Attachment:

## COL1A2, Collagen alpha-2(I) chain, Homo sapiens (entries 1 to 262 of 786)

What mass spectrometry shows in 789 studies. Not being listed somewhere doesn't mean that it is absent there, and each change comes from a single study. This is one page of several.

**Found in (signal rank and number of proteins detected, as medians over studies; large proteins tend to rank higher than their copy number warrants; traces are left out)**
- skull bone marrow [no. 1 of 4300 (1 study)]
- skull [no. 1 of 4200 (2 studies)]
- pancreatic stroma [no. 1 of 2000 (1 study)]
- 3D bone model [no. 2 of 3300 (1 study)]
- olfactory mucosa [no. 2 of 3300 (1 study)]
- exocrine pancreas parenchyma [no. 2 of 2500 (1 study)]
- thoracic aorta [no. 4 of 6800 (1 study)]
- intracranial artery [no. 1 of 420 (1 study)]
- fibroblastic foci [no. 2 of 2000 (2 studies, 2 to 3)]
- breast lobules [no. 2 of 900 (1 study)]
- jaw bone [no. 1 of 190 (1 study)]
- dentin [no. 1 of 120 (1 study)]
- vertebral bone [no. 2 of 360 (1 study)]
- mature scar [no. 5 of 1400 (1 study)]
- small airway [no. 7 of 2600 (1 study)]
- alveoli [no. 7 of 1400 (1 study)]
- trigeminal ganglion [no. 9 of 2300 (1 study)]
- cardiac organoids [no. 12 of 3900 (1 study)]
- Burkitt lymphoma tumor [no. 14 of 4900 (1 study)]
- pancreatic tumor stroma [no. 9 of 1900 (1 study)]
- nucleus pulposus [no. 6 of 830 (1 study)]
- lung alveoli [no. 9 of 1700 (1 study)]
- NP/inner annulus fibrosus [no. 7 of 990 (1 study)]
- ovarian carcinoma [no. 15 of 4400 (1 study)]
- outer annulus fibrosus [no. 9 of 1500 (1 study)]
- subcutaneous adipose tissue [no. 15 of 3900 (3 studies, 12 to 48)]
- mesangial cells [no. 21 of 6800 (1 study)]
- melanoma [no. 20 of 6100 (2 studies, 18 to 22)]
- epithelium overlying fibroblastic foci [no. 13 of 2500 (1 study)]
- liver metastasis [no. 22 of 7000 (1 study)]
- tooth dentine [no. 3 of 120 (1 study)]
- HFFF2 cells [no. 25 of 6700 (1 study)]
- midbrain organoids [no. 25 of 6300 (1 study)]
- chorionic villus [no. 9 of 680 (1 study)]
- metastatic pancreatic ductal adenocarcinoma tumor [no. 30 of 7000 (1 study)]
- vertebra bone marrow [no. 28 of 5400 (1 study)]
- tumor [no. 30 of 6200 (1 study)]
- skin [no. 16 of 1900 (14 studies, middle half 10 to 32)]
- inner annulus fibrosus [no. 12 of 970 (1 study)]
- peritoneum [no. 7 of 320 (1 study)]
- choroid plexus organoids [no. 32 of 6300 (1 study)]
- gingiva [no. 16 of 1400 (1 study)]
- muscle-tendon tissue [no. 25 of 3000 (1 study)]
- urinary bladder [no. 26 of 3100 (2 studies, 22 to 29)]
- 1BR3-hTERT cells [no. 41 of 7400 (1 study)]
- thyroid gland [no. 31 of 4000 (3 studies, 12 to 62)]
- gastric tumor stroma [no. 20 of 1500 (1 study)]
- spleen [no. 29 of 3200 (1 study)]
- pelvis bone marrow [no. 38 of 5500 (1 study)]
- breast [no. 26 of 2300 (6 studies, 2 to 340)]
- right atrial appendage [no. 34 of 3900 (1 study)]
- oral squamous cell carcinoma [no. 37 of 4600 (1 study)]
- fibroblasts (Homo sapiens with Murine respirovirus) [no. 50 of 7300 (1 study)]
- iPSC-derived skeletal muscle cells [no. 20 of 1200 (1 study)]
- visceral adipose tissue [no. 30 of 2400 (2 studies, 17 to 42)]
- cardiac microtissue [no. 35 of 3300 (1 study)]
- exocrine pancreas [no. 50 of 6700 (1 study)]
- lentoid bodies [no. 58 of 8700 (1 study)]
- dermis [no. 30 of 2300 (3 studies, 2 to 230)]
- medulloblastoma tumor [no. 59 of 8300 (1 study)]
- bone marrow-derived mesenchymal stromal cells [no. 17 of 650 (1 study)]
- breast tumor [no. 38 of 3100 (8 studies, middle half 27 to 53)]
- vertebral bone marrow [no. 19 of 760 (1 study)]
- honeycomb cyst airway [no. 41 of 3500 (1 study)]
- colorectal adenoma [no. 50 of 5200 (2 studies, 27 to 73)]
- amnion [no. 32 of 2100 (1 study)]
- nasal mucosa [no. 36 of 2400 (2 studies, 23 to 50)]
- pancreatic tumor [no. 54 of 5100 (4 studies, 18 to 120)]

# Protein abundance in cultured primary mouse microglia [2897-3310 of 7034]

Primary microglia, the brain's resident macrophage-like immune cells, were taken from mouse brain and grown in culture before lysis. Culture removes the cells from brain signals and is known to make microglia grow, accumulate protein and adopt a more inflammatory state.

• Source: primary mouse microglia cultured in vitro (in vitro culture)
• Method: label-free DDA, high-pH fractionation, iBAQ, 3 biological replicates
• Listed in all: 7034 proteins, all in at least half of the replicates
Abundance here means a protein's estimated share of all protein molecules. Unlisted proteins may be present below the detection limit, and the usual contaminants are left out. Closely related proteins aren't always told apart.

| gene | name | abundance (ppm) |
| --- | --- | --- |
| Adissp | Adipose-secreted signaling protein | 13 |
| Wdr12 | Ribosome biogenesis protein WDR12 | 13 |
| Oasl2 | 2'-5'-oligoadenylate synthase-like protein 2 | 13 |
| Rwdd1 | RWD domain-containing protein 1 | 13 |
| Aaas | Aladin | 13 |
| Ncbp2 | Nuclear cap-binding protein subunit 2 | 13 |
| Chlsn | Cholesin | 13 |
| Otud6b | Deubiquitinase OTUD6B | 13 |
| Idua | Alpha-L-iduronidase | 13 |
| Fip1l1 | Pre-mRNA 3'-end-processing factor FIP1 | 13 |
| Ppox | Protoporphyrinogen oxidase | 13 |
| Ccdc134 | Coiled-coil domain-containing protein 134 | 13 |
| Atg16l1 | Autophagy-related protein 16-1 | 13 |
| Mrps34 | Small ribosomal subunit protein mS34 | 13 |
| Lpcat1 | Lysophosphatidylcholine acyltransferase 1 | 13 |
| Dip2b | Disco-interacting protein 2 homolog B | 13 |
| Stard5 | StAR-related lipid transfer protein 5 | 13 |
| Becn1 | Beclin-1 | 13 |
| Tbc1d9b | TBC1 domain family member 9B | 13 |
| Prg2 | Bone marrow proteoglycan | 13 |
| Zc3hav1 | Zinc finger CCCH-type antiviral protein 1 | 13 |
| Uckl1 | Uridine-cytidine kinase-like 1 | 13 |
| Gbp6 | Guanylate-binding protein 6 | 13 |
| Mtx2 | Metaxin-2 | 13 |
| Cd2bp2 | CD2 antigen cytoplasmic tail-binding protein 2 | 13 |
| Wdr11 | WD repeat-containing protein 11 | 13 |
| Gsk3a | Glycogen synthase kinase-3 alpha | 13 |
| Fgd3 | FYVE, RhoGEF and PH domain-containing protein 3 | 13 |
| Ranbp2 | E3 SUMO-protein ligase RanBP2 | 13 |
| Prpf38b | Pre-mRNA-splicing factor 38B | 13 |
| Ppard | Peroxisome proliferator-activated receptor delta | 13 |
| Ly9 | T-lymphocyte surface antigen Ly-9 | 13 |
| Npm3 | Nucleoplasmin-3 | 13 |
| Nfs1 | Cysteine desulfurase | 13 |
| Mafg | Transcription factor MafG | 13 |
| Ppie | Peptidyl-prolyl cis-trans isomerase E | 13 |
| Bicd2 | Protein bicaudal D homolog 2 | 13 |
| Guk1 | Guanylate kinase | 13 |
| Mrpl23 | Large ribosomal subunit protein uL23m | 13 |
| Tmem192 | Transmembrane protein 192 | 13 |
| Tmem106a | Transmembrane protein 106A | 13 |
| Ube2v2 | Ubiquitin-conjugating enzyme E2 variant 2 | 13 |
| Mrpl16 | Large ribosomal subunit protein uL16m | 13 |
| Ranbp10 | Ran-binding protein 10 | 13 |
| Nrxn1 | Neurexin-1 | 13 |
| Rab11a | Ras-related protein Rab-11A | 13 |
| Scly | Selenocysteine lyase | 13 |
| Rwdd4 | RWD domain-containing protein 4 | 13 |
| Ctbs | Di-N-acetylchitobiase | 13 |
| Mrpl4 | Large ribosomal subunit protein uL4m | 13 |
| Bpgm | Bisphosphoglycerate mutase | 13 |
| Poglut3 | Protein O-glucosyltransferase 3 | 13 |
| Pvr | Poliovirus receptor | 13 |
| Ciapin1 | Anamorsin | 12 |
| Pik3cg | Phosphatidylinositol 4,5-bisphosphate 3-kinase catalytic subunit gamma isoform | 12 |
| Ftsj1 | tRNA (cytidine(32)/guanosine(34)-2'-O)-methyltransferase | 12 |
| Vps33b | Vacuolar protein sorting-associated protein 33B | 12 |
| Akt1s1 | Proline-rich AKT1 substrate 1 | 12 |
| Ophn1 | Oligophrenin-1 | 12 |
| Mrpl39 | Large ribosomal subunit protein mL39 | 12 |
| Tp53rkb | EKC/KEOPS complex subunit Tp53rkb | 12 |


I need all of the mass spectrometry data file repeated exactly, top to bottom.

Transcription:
## COL1A2, Collagen alpha-2(I) chain, Homo sapiens (entries 1 to 262 of 786)

What mass spectrometry shows in 789 studies. Not being listed somewhere doesn't mean that it is absent there, and each change comes from a single study. This is one page of several.

**Found in (signal rank and number of proteins detected, as medians over studies; large proteins tend to rank higher than their copy number warrants; traces are left out)**
- skull bone marrow [no. 1 of 4300 (1 study)]
- skull [no. 1 of 4200 (2 studies)]
- pancreatic stroma [no. 1 of 2000 (1 study)]
- 3D bone model [no. 2 of 3300 (1 study)]
- olfactory mucosa [no. 2 of 3300 (1 study)]
- exocrine pancreas parenchyma [no. 2 of 2500 (1 study)]
- thoracic aorta [no. 4 of 6800 (1 study)]
- intracranial artery [no. 1 of 420 (1 study)]
- fibroblastic foci [no. 2 of 2000 (2 studies, 2 to 3)]
- breast lobules [no. 2 of 900 (1 study)]
- jaw bone [no. 1 of 190 (1 study)]
- dentin [no. 1 of 120 (1 study)]
- vertebral bone [no. 2 of 360 (1 study)]
- mature scar [no. 5 of 1400 (1 study)]
- small airway [no. 7 of 2600 (1 study)]
- alveoli [no. 7 of 1400 (1 study)]
- trigeminal ganglion [no. 9 of 2300 (1 study)]
- cardiac organoids [no. 12 of 3900 (1 study)]
- Burkitt lymphoma tumor [no. 14 of 4900 (1 study)]
- pancreatic tumor stroma [no. 9 of 1900 (1 study)]
- nucleus pulposus [no. 6 of 830 (1 study)]
- lung alveoli [no. 9 of 1700 (1 study)]
- NP/inner annulus fibrosus [no. 7 of 990 (1 study)]
- ovarian carcinoma [no. 15 of 4400 (1 study)]
- outer annulus fibrosus [no. 9 of 1500 (1 study)]
- subcutaneous adipose tissue [no. 15 of 3900 (3 studies, 12 to 48)]
- mesangial cells [no. 21 of 6800 (1 study)]
- melanoma [no. 20 of 6100 (2 studies, 18 to 22)]
- epithelium overlying fibroblastic foci [no. 13 of 2500 (1 study)]
- liver metastasis [no. 22 of 7000 (1 study)]
- tooth dentine [no. 3 of 120 (1 study)]
- HFFF2 cells [no. 25 of 6700 (1 study)]
- midbrain organoids [no. 25 of 6300 (1 study)]
- chorionic villus [no. 9 of 680 (1 study)]
- metastatic pancreatic ductal adenocarcinoma tumor [no. 30 of 7000 (1 study)]
- vertebra bone marrow [no. 28 of 5400 (1 study)]
- tumor [no. 30 of 6200 (1 study)]
- skin [no. 16 of 1900 (14 studies, middle half 10 to 32)]
- inner annulus fibrosus [no. 12 of 970 (1 study)]
- peritoneum [no. 7 of 320 (1 study)]
- choroid plexus organoids [no. 32 of 6300 (1 study)]
- gingiva [no. 16 of 1400 (1 study)]
- muscle-tendon tissue [no. 25 of 3000 (1 study)]
- urinary bladder [no. 26 of 3100 (2 studies, 22 to 29)]
- 1BR3-hTERT cells [no. 41 of 7400 (1 study)]
- thyroid gland [no. 31 of 4000 (3 studies, 12 to 62)]
- gastric tumor stroma [no. 20 of 1500 (1 study)]
- spleen [no. 29 of 3200 (1 study)]
- pelvis bone marrow [no. 38 of 5500 (1 study)]
- breast [no. 26 of 2300 (6 studies, 2 to 340)]
- right atrial appendage [no. 34 of 3900 (1 study)]
- oral squamous cell carcinoma [no. 37 of 4600 (1 study)]
- fibroblasts (Homo sapiens with Murine respirovirus) [no. 50 of 7300 (1 study)]
- iPSC-derived skeletal muscle cells [no. 20 of 1200 (1 study)]
- visceral adipose tissue [no. 30 of 2400 (2 studies, 17 to 42)]
- cardiac microtissue [no. 35 of 3300 (1 study)]
- exocrine pancreas [no. 50 of 6700 (1 study)]
- lentoid bodies [no. 58 of 8700 (1 study)]
- dermis [no. 30 of 2300 (3 studies, 2 to 230)]
- medulloblastoma tumor [no. 59 of 8300 (1 study)]
- bone marrow-derived mesenchymal stromal cells [no. 17 of 650 (1 study)]
- breast tumor [no. 38 of 3100 (8 studies, middle half 27 to 53)]
- vertebral bone marrow [no. 19 of 760 (1 study)]
- honeycomb cyst airway [no. 41 of 3500 (1 study)]
- colorectal adenoma [no. 50 of 5200 (2 studies, 27 to 73)]
- amnion [no. 32 of 2100 (1 study)]
- nasal mucosa [no. 36 of 2400 (2 studies, 23 to 50)]
- pancreatic tumor [no. 54 of 5100 (4 studies, 18 to 120)]

# Protein abundance in cultured primary mouse microglia [2897-3310 of 7034]

Primary microglia, the brain's resident macrophage-like immune cells, were taken from mouse brain and grown in culture before lysis. Culture removes the cells from brain signals and is known to make microglia grow, accumulate protein and adopt a more inflammatory state.

• Source: primary mouse microglia cultured in vitro (in vitro culture)
• Method: label-free DDA, high-pH fractionation, iBAQ, 3 biological replicates
• Listed in all: 7034 proteins, all in at least half of the replicates
Abundance here means a protein's estimated share of all protein molecules. Unlisted proteins may be present below the detection limit, and the usual contaminants are left out. Closely related proteins aren't always told apart.

| gene | name | abundance (ppm) |
| --- | --- | --- |
| Adissp | Adipose-secreted signaling protein | 13 |
| Wdr12 | Ribosome biogenesis protein WDR12 | 13 |
| Oasl2 | 2'-5'-oligoadenylate synthase-like protein 2 | 13 |
| Rwdd1 | RWD domain-containing protein 1 | 13 |
| Aaas | Aladin | 13 |
| Ncbp2 | Nuclear cap-binding protein subunit 2 | 13 |
| Chlsn | Cholesin | 13 |
| Otud6b | Deubiquitinase OTUD6B | 13 |
| Idua | Alpha-L-iduronidase | 13 |
| Fip1l1 | Pre-mRNA 3'-end-processing factor FIP1 | 13 |
| Ppox | Protoporphyrinogen oxidase | 13 |
| Ccdc134 | Coiled-coil domain-containing protein 134 | 13 |
| Atg16l1 | Autophagy-related protein 16-1 | 13 |
| Mrps34 | Small ribosomal subunit protein mS34 | 13 |
| Lpcat1 | Lysophosphatidylcholine acyltransferase 1 | 13 |
| Dip2b | Disco-interacting protein 2 homolog B | 13 |
| Stard5 | StAR-related lipid transfer protein 5 | 13 |
| Becn1 | Beclin-1 | 13 |
| Tbc1d9b | TBC1 domain family member 9B | 13 |
| Prg2 | Bone marrow proteoglycan | 13 |
| Zc3hav1 | Zinc finger CCCH-type antiviral protein 1 | 13 |
| Uckl1 | Uridine-cytidine kinase-like 1 | 13 |
| Gbp6 | Guanylate-binding protein 6 | 13 |
| Mtx2 | Metaxin-2 | 13 |
| Cd2bp2 | CD2 antigen cytoplasmic tail-binding protein 2 | 13 |
| Wdr11 | WD repeat-containing protein 11 | 13 |
| Gsk3a | Glycogen synthase kinase-3 alpha | 13 |
| Fgd3 | FYVE, RhoGEF and PH domain-containing protein 3 | 13 |
| Ranbp2 | E3 SUMO-protein ligase RanBP2 | 13 |
| Prpf38b | Pre-mRNA-splicing factor 38B | 13 |
| Ppard | Peroxisome proliferator-activated receptor delta | 13 |
| Ly9 | T-lymphocyte surface antigen Ly-9 | 13 |
| Npm3 | Nucleoplasmin-3 | 13 |
| Nfs1 | Cysteine desulfurase | 13 |
| Mafg | Transcription factor MafG | 13 |
| Ppie | Peptidyl-prolyl cis-trans isomerase E | 13 |
| Bicd2 | Protein bicaudal D homolog 2 | 13 |
| Guk1 | Guanylate kinase | 13 |
| Mrpl23 | Large ribosomal subunit protein uL23m | 13 |
| Tmem192 | Transmembrane protein 192 | 13 |
| Tmem106a | Transmembrane protein 106A | 13 |
| Ube2v2 | Ubiquitin-conjugating enzyme E2 variant 2 | 13 |
| Mrpl16 | Large ribosomal subunit protein uL16m | 13 |
| Ranbp10 | Ran-binding protein 10 | 13 |
| Nrxn1 | Neurexin-1 | 13 |
| Rab11a | Ras-related protein Rab-11A | 13 |
| Scly | Selenocysteine lyase | 13 |
| Rwdd4 | RWD domain-containing protein 4 | 13 |
| Ctbs | Di-N-acetylchitobiase | 13 |
| Mrpl4 | Large ribosomal subunit protein uL4m | 13 |
| Bpgm | Bisphosphoglycerate mutase | 13 |
| Poglut3 | Protein O-glucosyltransferase 3 | 13 |
| Pvr | Poliovirus receptor | 13 |
| Ciapin1 | Anamorsin | 12 |
| Pik3cg | Phosphatidylinositol 4,5-bisphosphate 3-kinase catalytic subunit gamma isoform | 12 |
| Ftsj1 | tRNA (cytidine(32)/guanosine(34)-2'-O)-methyltransferase | 12 |
| Vps33b | Vacuolar protein sorting-associated protein 33B | 12 |
| Akt1s1 | Proline-rich AKT1 substrate 1 | 12 |
| Ophn1 | Oligophrenin-1 | 12 |
| Mrpl39 | Large ribosomal subunit protein mL39 | 12 |
| Tp53rkb | EKC/KEOPS complex subunit Tp53rkb | 12 |